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Member since: Mon Apr 22, 2019, 03:26 PM
Number of posts: 8,121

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WaPo: Barr has told those close to Trump he is considering quitting if the president keeps tweeting

Attorney General William P. Barr has told people close to President Trump — both inside and outside the White House — that he is considering quitting over Trump’s tweets about Justice Department investigations, three administration officials said, foreshadowing a possible confrontation between the president and his attorney general over the independence of the Justice Department.

So far, Trump has defied Barr’s requests, both public and private, to keep quiet on matters of federal law enforcement. It was not immediately clear Tuesday if Barr had made his posture known directly to Trump. The administration officials said Barr seemed to be sharing his position with advisers in hopes the president would get the message that he should stop weighing in publicly on the Justice Department’s ongoing criminal investigations.

“He has his limits,” said one person familiar with Barr’s thinking, speaking on the condition of anonymity, like others, to discuss internal deliberations.

Suuuure ...
Posted by StarfishSaver | Tue Feb 18, 2020, 10:36 PM (49 replies)

Stacey Abrams: Our primary process has silenced voters of color

Posted by StarfishSaver | Fri Feb 14, 2020, 11:26 PM (47 replies)

Federal Court rules Individual members of Congress barred from suing Trump over emoluments

Individual members of Congress cannot sue President Trump to stop his private businesses from accepting payments from foreign governments, a federal appeals court in Washington ruled Friday.

The U.S. Court of Appeals for the D.C. Circuit unanimously dismissed a lawsuit filed by more than 200 Democrats in Congress seeking to enforce the Constitution’s anti-corruption emoluments provision.

“The Members can, and likely will, continue to use their weighty voices to make their case to the American people, their colleagues in the Congress and the President himself, all of whom are free to engage that argument as they see fit. But we will not—indeed we cannot—participate in this debate,” according to the unsigned order from Judges David S. Tatel, Thomas B. Griffith and Karen LeCraft Henderson.

The 12-page opinion points to past Supreme Court decisions, which the judges said do not permit individual lawmakers to bring lawsuits on behalf of the entire body in part because Congress acts through majority votes in the House and Senate.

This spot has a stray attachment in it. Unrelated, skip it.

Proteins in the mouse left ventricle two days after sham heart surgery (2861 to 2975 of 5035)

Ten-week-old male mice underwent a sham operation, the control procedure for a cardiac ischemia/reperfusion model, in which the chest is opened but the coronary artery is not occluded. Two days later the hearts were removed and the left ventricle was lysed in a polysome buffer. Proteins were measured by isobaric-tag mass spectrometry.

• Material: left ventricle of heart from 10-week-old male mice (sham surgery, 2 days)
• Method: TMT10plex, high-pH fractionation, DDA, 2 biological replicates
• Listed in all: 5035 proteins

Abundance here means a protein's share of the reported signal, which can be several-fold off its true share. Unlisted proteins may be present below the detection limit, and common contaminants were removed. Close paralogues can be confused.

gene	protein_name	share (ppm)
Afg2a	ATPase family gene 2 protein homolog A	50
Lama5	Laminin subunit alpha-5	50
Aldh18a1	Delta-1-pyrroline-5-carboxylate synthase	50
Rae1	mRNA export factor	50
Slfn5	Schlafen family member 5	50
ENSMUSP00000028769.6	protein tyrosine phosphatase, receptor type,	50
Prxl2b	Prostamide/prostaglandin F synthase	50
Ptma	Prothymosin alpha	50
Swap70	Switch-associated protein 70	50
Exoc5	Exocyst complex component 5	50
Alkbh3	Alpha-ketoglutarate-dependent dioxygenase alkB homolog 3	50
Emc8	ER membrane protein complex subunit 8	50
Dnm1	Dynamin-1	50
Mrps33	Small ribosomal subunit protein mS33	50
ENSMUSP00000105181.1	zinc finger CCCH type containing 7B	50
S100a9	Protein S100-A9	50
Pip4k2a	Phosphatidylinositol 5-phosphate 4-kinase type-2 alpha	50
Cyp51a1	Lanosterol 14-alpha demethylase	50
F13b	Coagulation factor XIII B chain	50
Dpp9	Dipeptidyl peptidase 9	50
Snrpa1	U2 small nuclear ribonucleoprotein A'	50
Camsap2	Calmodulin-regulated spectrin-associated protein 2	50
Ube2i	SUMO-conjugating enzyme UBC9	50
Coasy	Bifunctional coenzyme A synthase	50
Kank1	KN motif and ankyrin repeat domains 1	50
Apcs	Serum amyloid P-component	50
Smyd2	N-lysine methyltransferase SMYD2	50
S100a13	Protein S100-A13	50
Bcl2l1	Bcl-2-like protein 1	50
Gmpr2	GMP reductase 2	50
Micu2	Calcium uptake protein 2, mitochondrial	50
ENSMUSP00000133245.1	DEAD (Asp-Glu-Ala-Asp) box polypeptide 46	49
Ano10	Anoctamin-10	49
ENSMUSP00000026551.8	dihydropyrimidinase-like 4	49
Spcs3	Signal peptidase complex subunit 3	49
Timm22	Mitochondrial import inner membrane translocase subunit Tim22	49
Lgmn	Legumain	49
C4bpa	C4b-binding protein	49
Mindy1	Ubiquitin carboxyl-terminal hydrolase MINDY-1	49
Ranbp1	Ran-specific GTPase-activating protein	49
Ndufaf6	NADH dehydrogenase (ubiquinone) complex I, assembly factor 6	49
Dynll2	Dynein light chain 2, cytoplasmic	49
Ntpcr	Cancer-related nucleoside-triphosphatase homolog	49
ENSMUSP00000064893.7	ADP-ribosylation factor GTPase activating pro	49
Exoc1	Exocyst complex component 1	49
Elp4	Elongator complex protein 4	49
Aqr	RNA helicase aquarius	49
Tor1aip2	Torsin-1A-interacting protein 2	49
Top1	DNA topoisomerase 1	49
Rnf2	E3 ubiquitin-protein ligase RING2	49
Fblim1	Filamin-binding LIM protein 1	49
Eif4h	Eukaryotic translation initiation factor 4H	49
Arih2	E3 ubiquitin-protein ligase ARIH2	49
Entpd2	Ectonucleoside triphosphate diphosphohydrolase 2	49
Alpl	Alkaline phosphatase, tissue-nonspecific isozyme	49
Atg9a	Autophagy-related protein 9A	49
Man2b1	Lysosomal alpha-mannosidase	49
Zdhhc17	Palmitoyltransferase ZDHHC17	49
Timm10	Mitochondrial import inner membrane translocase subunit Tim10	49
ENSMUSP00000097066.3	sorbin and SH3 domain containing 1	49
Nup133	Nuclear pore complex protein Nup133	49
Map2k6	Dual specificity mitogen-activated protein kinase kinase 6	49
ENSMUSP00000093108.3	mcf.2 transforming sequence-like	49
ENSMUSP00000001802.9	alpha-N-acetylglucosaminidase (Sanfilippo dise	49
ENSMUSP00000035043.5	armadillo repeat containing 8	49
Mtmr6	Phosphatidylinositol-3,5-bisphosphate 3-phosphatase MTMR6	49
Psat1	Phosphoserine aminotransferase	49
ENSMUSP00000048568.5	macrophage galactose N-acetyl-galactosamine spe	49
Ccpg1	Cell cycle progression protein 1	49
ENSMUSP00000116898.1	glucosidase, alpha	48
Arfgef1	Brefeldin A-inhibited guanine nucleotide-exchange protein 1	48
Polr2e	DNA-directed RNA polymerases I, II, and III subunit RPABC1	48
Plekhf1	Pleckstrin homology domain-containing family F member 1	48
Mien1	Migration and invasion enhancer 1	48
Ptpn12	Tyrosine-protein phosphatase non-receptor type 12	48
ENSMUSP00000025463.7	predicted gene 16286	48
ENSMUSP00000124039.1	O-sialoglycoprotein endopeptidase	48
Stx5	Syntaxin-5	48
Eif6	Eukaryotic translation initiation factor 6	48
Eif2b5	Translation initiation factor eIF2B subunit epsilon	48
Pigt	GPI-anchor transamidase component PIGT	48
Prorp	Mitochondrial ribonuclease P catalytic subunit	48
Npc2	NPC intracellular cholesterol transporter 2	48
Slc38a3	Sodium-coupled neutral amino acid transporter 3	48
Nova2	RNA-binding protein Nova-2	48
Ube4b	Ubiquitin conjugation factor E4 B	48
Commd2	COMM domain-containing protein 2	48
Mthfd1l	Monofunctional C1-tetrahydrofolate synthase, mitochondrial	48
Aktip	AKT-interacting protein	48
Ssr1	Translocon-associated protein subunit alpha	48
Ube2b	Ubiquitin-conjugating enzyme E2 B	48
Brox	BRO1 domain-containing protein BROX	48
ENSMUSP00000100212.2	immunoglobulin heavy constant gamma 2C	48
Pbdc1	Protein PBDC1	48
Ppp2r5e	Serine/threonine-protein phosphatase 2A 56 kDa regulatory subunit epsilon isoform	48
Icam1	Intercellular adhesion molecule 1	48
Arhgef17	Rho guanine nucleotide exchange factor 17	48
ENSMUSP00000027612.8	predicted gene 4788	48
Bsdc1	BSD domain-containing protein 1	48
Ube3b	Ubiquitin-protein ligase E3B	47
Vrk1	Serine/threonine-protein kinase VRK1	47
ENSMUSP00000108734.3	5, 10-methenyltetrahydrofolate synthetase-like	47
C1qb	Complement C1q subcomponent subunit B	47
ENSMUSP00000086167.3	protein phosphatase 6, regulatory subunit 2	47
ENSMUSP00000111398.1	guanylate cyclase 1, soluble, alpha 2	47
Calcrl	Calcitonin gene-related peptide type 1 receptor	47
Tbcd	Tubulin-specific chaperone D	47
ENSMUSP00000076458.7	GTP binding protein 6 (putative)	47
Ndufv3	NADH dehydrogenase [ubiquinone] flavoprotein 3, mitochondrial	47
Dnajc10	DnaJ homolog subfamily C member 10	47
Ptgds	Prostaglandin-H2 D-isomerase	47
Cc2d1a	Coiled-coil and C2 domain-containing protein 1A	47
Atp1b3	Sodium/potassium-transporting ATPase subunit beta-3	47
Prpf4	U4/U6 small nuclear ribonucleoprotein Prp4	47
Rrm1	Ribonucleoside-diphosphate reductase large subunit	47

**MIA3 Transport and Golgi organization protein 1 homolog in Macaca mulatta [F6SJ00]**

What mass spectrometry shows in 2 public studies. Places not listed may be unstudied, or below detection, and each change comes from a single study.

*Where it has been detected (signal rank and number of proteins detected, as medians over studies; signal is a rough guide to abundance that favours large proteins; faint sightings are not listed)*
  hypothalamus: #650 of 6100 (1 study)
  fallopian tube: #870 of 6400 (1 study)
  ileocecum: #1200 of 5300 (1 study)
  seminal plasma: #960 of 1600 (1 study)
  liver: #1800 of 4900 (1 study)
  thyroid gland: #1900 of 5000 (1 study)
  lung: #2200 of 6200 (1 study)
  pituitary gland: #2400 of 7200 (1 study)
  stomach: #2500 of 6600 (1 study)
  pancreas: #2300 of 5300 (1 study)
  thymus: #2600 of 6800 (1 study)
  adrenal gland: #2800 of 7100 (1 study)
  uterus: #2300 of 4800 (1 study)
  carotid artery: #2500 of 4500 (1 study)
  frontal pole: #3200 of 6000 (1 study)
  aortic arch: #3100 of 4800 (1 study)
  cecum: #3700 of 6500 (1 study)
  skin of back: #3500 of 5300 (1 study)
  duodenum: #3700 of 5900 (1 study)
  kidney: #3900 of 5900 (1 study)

Before anyone goes off about how the judges are all in Trump's pocket, this was a unanimous decision written by David Tatel, a Clinton appointee, who is one of the smartest, most liberal and solid judges on the federal court. He has ruled against Trump in many cases and was the judge who struck down Texas' voter ID law.

My quick reading of this case suggests the court was bound by strict precedent and couldn't rule any other way. But I'll read it more carefully before drawing any conclusions.
Posted by StarfishSaver | Fri Feb 7, 2020, 11:40 AM (14 replies)

Do you think Alexander, Murkowski and Collins are now kicking themselves?

Romney made them look like spineless, owned fools.

If they could turn back time, I suspect they might have made a different decision.

Posted by StarfishSaver | Thu Feb 6, 2020, 07:42 PM (104 replies)

The Iowa fiasco makes me even sadder that Kamala, Cory & Julian were forced out before anyone voted

because they supposedly weren't "viable."
Posted by StarfishSaver | Thu Feb 6, 2020, 07:20 PM (33 replies)

We've lost another lion

Nathaniel R. Jones, Rights Lawyer and Federal Judge, Dies at 93

As a voice of the N.A.A.C.P., he challenged school segregation in the North and racial bias in the military. But, he cautioned, the struggle is not over.

Nathaniel R. Jones, a former chief legal spokesman for the civil rights movement and later a federal appeals court judge who devoted his long career to eradicating the legacy of slavery endured by his own family, died on Jan. 26 at his home in Cincinnati. He was 93.

As the general counsel of the National Association for the Advancement of Colored People in the 1970s, Mr. Jones revealed unwelcome truths by challenging school segregation in the North and racial bias in the military justice system, in which, among other things, black defendants had complained of being unable to trust white lawyers. He was also a strong defender of affirmative action programs and other measures to address historic discrimination.